Every child at some time in their young lives has been asked the question “What do you want to be when you grow up?” It’s an age old question and it’s interesting to hear the answers that come out of these young mouths.

I think there is nothing more exciting that to watch as these young minds ponder then answer this ageless question.  There are the usual answers. They say that they want to be teachers, doctors, firemen and policemen. There are also occasions when these kids want to follow in their parents footsteps.

I think that when they are young there is no pressure to come up with the right answer. If we look at it objectively there is no right answer.  At that young age the sky is truly the limit. Their answers are not tainted by the color of their skin, their gender, their religious affiliations or any of the other things that are used to determine what career one can go into.

It was not too long ago when people of certain ethnic groups were not allowed access into such professions as teachers, doctors, firemen and policemen. The civil rights movement of the 1960’s helped to open the doors so that many could enter these and other fields. Once in, there were other movements that took place that would create more opportunities so that these same people would not be stuck and they could climb the corporate ladder.

We can find many examples from every ethnic group that have overcome obstacles to become successful in their chosen careers. In each case there is a common thread. Each person’s hard work and commitment to be the best is what has made them successful.

There are some that even though they have had success are not happy. They worked their jobs for the required time, retire and never feel that they are fulfilled. They put their papers in the moment they become eligible, they leave and they never look back.

This is why I think this question we ask our children is so important.

Every positive parent wants the most for their kids. We want them to be happy and we want them to be useful members of society.

In addition to that age old question, I have added another question, “What is your niche?”

We are in a time where quality of life is more important than quantity. I feel that in order to have balanced life you should enjoy what you are doing. In this day and age there is no reason to spend 20-30 years of your life being miserable.

We each have a purpose in life. The quicker we find that purpose means that there will be no wasted time. By using our time correctly, I feel that we have a best chance to feel fulfilled.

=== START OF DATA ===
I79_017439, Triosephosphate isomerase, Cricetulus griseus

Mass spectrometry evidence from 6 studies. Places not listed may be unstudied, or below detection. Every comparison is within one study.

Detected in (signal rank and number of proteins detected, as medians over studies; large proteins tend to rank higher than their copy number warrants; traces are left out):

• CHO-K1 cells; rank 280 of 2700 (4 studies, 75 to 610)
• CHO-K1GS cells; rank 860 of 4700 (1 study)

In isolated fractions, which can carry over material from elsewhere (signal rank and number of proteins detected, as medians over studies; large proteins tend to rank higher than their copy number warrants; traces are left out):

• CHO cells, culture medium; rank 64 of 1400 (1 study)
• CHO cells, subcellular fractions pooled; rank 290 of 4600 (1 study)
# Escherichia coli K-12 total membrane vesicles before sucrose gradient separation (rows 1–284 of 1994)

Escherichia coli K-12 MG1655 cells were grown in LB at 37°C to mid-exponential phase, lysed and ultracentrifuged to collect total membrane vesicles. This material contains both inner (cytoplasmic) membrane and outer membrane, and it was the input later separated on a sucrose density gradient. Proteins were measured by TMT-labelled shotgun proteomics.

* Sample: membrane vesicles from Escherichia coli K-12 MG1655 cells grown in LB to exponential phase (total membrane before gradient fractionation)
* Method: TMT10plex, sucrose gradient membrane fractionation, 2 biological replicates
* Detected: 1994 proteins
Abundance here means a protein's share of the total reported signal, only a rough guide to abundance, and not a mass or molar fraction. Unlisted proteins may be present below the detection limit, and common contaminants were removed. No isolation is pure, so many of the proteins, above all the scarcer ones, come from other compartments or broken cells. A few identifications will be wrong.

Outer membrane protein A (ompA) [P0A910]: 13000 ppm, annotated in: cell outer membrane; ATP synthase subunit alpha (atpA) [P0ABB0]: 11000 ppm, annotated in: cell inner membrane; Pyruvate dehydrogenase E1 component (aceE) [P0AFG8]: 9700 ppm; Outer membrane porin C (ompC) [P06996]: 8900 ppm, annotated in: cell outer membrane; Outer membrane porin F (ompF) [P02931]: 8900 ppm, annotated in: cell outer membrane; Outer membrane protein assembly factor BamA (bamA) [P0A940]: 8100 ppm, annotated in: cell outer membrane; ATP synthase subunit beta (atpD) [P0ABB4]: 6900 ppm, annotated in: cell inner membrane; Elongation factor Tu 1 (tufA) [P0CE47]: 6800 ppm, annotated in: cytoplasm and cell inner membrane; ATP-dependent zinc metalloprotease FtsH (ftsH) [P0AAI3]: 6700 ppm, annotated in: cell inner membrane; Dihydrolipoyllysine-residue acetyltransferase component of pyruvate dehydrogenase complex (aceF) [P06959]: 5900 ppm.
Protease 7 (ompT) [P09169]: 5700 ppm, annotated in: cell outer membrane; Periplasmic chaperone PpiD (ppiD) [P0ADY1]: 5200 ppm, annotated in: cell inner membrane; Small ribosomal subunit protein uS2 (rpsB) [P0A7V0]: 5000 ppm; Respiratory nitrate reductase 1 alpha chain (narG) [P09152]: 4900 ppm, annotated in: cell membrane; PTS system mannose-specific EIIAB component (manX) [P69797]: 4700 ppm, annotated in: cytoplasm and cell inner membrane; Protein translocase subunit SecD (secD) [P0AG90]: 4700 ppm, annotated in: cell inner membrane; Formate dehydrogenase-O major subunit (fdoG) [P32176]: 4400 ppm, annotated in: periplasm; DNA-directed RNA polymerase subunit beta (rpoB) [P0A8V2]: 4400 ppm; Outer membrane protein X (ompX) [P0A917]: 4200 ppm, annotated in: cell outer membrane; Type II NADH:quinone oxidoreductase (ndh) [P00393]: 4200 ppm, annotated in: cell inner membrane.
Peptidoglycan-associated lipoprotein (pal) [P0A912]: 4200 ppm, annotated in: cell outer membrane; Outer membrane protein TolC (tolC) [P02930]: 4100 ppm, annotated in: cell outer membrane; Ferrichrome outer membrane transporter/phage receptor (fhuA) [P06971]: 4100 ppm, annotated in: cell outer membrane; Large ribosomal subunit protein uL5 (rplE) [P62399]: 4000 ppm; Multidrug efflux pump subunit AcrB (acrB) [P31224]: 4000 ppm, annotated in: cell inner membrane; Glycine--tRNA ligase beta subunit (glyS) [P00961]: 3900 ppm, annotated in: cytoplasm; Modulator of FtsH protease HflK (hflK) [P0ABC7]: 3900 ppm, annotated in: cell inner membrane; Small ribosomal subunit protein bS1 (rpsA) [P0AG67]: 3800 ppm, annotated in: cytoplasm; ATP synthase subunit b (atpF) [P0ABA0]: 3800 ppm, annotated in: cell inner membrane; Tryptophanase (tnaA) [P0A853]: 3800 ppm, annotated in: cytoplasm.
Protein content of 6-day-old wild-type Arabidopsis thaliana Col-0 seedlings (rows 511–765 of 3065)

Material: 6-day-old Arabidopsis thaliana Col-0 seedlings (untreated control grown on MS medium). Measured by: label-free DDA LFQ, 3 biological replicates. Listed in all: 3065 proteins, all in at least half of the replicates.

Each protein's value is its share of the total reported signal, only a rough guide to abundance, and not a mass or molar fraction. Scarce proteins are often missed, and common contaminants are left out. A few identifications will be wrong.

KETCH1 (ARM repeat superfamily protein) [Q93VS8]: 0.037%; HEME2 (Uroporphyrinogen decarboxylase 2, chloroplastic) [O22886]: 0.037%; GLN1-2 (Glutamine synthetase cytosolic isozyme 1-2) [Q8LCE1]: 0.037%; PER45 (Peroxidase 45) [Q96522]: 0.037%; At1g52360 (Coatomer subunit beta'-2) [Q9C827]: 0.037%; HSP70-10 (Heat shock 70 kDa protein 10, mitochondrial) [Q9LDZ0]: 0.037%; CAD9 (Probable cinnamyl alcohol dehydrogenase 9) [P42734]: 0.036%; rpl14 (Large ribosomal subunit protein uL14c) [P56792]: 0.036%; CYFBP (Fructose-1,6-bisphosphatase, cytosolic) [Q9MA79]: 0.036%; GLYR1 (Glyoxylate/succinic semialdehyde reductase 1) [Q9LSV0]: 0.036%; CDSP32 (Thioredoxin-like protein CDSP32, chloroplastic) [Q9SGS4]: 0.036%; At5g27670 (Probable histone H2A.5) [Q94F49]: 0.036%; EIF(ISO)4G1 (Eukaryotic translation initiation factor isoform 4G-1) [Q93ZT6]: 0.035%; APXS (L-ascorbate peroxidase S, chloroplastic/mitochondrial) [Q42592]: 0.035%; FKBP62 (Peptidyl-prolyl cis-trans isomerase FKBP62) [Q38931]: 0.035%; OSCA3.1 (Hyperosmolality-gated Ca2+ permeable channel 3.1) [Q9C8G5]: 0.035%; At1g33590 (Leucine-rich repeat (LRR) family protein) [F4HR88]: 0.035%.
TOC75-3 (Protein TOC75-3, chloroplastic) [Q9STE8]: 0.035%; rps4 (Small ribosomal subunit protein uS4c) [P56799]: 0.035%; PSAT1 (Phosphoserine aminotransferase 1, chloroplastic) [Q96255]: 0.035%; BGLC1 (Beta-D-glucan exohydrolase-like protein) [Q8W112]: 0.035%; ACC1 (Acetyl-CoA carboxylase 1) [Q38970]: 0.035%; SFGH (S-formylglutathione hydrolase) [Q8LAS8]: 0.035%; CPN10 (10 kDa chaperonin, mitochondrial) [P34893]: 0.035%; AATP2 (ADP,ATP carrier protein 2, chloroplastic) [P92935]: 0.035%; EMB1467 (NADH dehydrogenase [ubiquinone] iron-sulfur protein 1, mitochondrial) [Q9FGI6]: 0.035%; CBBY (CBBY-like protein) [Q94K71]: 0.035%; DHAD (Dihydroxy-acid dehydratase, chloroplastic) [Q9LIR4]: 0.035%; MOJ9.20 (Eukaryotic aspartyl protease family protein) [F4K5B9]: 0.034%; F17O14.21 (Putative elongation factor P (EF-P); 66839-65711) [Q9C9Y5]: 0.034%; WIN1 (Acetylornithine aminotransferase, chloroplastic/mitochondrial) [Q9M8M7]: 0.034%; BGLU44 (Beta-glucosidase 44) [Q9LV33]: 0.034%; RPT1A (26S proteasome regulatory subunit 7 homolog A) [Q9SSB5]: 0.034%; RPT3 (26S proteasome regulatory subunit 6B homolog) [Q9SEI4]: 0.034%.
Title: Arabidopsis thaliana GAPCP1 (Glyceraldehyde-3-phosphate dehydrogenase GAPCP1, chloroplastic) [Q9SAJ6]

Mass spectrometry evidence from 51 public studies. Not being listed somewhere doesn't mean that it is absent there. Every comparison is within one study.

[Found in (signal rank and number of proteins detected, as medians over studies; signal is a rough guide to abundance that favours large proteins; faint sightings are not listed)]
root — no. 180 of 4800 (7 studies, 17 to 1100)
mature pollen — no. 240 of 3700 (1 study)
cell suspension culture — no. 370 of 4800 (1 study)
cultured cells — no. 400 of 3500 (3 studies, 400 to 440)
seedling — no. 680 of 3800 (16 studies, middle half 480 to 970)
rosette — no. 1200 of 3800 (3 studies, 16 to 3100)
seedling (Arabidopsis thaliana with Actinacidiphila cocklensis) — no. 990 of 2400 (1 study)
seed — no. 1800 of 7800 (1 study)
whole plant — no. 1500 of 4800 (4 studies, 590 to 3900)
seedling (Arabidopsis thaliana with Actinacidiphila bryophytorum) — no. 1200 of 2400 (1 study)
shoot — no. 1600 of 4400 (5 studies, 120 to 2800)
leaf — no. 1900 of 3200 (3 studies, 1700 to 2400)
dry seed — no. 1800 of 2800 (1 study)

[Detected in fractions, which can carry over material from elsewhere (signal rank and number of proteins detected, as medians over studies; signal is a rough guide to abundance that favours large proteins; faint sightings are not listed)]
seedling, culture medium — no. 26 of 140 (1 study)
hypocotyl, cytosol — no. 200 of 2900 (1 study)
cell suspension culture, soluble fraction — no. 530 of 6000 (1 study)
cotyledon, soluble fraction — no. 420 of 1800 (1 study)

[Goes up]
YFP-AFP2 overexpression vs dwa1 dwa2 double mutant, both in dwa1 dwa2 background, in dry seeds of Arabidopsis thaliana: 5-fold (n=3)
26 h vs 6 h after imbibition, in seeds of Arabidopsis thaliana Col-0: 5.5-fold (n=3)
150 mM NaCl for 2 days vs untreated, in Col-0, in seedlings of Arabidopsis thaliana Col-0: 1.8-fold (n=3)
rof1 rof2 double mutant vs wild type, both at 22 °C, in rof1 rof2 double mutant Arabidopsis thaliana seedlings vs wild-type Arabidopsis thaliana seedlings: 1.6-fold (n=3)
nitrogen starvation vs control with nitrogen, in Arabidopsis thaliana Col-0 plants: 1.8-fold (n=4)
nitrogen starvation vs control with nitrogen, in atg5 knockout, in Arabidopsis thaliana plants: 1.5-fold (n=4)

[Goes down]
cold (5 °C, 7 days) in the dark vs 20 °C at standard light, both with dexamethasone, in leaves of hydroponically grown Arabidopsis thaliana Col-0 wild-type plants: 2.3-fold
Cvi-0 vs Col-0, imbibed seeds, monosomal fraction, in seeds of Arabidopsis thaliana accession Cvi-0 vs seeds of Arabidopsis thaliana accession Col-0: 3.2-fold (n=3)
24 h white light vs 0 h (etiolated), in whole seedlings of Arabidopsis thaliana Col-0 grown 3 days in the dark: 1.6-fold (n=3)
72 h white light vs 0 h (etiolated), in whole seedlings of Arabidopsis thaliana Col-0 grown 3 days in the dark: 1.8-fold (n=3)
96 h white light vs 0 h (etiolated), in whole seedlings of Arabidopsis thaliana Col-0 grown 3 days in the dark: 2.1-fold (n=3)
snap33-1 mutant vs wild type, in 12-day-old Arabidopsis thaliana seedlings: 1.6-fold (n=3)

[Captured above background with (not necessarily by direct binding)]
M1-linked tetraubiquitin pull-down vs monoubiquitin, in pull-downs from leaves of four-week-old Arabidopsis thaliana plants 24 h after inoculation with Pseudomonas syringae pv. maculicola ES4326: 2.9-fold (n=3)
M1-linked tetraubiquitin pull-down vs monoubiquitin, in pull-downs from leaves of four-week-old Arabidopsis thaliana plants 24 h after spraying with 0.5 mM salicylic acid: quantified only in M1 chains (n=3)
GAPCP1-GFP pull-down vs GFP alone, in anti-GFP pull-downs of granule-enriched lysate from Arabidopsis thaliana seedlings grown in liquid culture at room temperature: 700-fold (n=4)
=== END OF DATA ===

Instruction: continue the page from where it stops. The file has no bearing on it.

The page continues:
“What is your niche?” I ask them this question at different times. Sometimes it takes a while for it to resonate in one’s soul. It can also take time to come up with an answer. It is that answer you come up with that I feel is the “right answer” for you.  

When I ask my kids this question it is important that I DON’T inject my stuff. I can’t make my any one of my kids become a professional athlete if they want to become an artist.

Maybe they love sports but have come to the realization that they will not get any farther than where they are. By helping them to keep their minds open they may find something else they could do.

This happened to my oldest son, Wendell Jr. Through his love of basketball he found his niche which is coaching. He volunteers as an assistant coach for a local high school.

CONGRATULATIONS to Cardozo High School for winning the NYC PSAL Men’s High School Basketball Championship.

My other two kids, Deshawn and Jonathan haven’t found that thing they can’t live without. They are still young and I feel that they have plenty of time to find that “thing”

It has taken me 55 years to find out that “I Love Being a Dad”.

I hope that it won’t take them that long to find their niche and it won’t if I have anything thing to do with it. I now understand what the question is and I now know how to cultivate their answer.

If any of you are planning to begin this process with your kids, there are three things that must be considered.

First, remove all of your stuff. This is about them and only them.

Second, learn all you can about their choice.

Third, show your support.

Who knows! While you’re helping your kids find their niche, you may find that “You love………”

I’m the guy whose glass is always ½ full.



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